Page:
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Posted by Michael B on March 15, 2009, 8:33 pm
 
Get over it.
It's the most practical device for the urban setting, with its
multiple obstructions and multidirectional winds.

wrote:


Posted by vaughn on March 15, 2009, 9:15 pm
 


Proof?  ...or just hot air?






Posted by Michael B on March 15, 2009, 11:11 pm
 wrote:

Ya know, this may surprise you, but I'm gonna let you decide...

Urban setting has very few optimum locations for classic wind
generators.

It's damned difficult to compete with Reddy Kilowatt.

So the device needs to be the least expensive for its output.

Eliminating a tower cuts the price in half.

Having a lift-based unit lets it get closer to optimum efficiency.
The photos looked like it was an airfoil-style unit, even though
one of the comments suggested that it was a drag-style unit.
But that may have just been because that poster was used to
seeing only Savonius-style devices when thinking about VAWT's.
And indeed, most drag-style units have failed the market test,
probably because of the poor speed/output relationships. Also,
the available power generating devices are looking for higher
rotation speeds.

But the device in the article could have some viability, IMO.
Even though it is overpriced for what it does. C'mon, it's not like
I'm going to endorse a 1.5 kW unit that costs ten dollars a watt.

So I make the same observation as before. In the urban setting,
it's the most practical device, with the multiple obstructions (with
the resultant turbulence and multidirectional winds). It's up to you
to decide to share this opinion or not. If you do, that's fine. If
you
don't, and want to tell me why, I would certainly invite it.
Alternatives
would certainly be considered.

Because, frankly, I'm in an urban location, the wife wants me to
put something up that will at least make lights come on when we
lose power and have some wind coming by, and I'm not about to
be willing to pull maintenance on a generator head that's 50 feet
above our roof. And she doesn't buy my suggestions about having
a good stock of oil-burning lamps on hand, even though she's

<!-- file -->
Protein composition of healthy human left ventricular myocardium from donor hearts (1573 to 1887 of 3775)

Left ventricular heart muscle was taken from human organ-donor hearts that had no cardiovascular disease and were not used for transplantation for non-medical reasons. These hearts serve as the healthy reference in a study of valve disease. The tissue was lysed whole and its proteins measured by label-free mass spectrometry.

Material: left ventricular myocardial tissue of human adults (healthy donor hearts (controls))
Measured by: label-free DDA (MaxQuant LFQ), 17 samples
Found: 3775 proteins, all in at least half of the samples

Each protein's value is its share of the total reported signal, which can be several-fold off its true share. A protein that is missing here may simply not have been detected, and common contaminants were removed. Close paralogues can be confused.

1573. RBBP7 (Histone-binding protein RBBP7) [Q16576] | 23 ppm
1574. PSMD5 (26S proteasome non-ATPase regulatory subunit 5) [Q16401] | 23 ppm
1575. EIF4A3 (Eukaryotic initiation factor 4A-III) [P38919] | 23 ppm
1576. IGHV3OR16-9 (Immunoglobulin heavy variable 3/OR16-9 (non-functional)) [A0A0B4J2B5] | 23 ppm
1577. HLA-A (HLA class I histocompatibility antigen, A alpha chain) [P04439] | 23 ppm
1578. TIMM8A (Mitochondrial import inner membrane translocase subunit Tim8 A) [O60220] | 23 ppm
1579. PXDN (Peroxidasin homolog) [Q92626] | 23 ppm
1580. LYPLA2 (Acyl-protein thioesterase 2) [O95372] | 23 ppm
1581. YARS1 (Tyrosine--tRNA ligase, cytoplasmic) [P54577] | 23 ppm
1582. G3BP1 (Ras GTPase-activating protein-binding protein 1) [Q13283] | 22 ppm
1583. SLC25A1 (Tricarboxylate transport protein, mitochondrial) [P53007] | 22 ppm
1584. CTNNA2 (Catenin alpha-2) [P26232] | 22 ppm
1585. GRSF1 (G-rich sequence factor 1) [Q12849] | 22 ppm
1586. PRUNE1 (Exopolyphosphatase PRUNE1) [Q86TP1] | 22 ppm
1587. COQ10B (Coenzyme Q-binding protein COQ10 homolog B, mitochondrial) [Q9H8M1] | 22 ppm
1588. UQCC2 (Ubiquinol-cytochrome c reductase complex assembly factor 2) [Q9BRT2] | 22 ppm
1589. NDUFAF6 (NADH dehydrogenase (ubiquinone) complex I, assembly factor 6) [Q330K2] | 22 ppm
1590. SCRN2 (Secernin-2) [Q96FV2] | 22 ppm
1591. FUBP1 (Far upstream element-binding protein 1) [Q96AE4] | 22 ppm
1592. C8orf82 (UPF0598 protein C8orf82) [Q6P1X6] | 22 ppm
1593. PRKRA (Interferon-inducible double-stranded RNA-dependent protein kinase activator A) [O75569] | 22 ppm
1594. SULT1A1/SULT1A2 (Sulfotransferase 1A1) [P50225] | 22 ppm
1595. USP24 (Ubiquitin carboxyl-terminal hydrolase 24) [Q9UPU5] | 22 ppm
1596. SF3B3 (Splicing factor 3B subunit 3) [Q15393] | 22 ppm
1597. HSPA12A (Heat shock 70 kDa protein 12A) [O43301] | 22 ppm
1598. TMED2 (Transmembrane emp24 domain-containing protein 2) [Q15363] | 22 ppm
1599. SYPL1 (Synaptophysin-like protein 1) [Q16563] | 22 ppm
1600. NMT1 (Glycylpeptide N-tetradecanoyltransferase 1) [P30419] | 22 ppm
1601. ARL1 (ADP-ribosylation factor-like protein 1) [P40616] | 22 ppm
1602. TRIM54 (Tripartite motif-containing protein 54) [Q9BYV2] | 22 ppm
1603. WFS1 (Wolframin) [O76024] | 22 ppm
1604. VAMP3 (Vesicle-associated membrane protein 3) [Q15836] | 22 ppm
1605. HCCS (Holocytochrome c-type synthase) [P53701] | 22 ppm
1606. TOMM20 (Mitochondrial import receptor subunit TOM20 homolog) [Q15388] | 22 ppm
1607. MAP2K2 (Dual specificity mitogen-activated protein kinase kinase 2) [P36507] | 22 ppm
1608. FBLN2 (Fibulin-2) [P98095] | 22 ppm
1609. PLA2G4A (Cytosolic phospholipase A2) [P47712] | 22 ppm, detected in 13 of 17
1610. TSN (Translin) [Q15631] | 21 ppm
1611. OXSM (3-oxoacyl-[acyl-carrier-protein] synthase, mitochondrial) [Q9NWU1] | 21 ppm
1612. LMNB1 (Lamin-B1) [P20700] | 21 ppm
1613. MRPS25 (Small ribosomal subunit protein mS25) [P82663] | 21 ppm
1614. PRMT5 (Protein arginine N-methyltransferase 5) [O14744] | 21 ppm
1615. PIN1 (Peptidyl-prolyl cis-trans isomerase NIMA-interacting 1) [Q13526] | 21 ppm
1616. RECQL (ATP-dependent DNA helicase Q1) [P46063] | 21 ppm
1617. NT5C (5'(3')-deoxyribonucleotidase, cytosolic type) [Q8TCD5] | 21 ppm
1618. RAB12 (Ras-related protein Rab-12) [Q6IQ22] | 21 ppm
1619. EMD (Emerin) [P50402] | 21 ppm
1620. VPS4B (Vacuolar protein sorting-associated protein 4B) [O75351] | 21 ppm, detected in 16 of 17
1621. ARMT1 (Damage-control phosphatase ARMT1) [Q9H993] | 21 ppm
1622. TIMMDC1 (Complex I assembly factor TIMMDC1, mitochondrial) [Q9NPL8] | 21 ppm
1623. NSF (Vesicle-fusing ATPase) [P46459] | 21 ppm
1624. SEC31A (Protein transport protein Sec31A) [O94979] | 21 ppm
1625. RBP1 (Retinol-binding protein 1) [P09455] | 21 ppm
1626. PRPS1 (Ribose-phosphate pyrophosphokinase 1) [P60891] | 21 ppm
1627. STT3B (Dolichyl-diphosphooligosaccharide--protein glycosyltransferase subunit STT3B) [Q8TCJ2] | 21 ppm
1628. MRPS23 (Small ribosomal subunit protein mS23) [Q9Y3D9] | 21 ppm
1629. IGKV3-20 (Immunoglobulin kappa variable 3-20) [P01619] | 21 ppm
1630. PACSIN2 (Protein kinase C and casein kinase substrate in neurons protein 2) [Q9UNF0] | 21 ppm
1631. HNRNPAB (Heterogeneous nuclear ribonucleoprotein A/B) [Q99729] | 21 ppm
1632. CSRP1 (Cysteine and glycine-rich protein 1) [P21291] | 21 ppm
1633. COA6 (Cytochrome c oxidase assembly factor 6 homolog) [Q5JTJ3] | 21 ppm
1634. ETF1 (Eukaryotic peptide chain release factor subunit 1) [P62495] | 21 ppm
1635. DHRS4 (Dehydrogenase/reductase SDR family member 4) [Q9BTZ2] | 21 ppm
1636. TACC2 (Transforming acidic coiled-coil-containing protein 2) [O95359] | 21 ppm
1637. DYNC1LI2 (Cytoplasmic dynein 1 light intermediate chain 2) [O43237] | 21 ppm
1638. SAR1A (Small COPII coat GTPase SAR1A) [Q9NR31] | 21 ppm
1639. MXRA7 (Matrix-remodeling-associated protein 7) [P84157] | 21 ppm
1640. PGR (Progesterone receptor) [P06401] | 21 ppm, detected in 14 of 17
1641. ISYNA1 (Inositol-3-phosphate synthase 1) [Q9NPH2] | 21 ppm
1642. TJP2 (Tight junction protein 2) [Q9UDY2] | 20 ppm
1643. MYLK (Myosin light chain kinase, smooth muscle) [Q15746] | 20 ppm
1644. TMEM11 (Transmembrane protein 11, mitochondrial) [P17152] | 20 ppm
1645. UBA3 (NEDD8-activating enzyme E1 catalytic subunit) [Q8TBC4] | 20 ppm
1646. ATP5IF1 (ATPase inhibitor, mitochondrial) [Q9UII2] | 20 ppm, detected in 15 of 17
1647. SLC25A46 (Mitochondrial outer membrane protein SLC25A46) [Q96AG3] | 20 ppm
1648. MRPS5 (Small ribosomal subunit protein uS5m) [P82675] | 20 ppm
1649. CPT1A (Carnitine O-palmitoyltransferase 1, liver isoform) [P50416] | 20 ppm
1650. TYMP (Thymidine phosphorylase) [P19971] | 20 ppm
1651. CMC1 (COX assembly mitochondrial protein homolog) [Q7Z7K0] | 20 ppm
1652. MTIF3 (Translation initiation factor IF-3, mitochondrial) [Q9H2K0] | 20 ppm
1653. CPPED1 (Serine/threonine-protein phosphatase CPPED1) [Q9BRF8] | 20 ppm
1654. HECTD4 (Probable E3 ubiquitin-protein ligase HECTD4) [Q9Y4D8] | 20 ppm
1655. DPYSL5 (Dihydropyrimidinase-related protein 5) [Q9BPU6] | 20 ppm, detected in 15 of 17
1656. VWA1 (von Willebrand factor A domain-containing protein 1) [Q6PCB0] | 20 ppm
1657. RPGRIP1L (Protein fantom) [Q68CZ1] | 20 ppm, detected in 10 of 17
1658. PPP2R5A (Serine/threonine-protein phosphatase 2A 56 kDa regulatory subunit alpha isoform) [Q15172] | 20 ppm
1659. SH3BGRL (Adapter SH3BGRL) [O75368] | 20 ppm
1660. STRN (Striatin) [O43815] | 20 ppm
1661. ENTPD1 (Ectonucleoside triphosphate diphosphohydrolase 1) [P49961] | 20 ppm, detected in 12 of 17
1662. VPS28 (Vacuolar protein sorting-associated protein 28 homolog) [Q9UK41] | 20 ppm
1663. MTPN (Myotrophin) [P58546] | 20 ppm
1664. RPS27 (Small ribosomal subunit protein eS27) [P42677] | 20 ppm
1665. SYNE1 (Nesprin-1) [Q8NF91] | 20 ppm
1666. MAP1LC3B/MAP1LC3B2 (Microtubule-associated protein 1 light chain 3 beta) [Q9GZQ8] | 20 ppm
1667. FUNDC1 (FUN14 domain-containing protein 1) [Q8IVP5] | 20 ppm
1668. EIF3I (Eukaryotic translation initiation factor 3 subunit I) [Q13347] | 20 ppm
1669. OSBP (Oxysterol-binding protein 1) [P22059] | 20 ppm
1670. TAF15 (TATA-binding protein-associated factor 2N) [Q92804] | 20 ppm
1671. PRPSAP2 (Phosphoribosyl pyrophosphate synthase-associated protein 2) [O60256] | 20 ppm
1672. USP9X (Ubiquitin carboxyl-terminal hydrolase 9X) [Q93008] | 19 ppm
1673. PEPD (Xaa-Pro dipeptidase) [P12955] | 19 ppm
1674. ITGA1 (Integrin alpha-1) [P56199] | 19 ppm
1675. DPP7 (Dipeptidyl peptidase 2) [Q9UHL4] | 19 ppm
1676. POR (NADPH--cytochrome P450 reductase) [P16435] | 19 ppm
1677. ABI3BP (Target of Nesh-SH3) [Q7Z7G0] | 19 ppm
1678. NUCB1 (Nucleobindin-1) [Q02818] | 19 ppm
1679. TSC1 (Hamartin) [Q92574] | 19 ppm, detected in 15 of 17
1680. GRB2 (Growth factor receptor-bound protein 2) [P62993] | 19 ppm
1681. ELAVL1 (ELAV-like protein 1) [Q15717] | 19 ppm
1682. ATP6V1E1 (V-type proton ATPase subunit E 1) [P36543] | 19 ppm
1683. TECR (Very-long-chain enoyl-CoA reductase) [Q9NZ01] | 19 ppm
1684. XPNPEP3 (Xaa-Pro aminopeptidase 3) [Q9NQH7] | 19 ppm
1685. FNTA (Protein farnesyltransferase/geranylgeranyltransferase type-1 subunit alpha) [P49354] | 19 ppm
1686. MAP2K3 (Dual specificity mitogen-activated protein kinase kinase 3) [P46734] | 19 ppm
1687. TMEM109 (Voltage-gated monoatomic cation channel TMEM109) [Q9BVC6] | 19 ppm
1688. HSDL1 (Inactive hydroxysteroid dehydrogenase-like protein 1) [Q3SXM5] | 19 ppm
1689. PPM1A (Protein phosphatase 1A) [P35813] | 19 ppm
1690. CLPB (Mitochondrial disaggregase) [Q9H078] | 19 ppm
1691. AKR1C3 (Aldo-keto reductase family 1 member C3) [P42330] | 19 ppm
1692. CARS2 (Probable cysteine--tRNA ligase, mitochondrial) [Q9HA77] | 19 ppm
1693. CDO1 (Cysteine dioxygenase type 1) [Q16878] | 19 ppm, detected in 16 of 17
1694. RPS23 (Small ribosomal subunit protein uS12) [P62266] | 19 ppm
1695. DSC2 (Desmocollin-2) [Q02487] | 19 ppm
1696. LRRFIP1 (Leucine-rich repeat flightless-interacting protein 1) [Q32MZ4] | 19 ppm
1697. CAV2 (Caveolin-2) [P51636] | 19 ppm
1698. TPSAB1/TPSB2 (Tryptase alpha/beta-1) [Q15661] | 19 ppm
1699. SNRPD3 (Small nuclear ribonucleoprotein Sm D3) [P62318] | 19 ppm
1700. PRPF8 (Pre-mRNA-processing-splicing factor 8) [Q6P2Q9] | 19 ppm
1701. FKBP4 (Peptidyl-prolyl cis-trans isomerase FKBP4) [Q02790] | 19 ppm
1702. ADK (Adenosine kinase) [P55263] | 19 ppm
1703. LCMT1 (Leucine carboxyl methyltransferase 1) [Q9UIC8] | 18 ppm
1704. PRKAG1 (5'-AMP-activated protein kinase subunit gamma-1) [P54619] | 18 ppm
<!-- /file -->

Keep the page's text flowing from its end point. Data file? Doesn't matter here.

willing to do that as long as we have a wind turbine, too. One that
I've made instead of getting a packaged unit. So far, I'm just
looking.



Posted by vaughn on March 16, 2009, 12:40 am
 

Hot air.  No point in reading further.

Thanks for playing.

Vaughn





Urban setting has very few optimum locations for classic wind
generators.

It's damned difficult to compete with Reddy Kilowatt.

So the device needs to be the least expensive for its output.

Eliminating a tower cuts the price in half.

Having a lift-based unit lets it get closer to optimum efficiency.
The photos looked like it was an airfoil-style unit, even though
one of the comments suggested that it was a drag-style unit.
But that may have just been because that poster was used to
seeing only Savonius-style devices when thinking about VAWT's.
And indeed, most drag-style units have failed the market test,
probably because of the poor speed/output relationships. Also,
the available power generating devices are looking for higher
rotation speeds.

But the device in the article could have some viability, IMO.
Even though it is overpriced for what it does. C'mon, it's not like
I'm going to endorse a 1.5 kW unit that costs ten dollars a watt.

So I make the same observation as before. In the urban setting,
it's the most practical device, with the multiple obstructions (with
the resultant turbulence and multidirectional winds). It's up to you
to decide to share this opinion or not. If you do, that's fine. If
you
don't, and want to tell me why, I would certainly invite it.
Alternatives
would certainly be considered.

Because, frankly, I'm in an urban location, the wife wants me to
put something up that will at least make lights come on when we
lose power and have some wind coming by, and I'm not about to
be willing to pull maintenance on a generator head that's 50 feet
above our roof. And she doesn't buy my suggestions about having
a good stock of oil-burning lamps on hand, even though she's
willing to do that as long as we have a wind turbine, too. One that
I've made instead of getting a packaged unit. So far, I'm just
looking.




Posted by Eeyore on March 16, 2009, 2:37 am
 

Michael B wrote:


Utter nonsense. They can also do structural damage to buildings. Please don't
top post either.

Graham


power on account of > inadequate height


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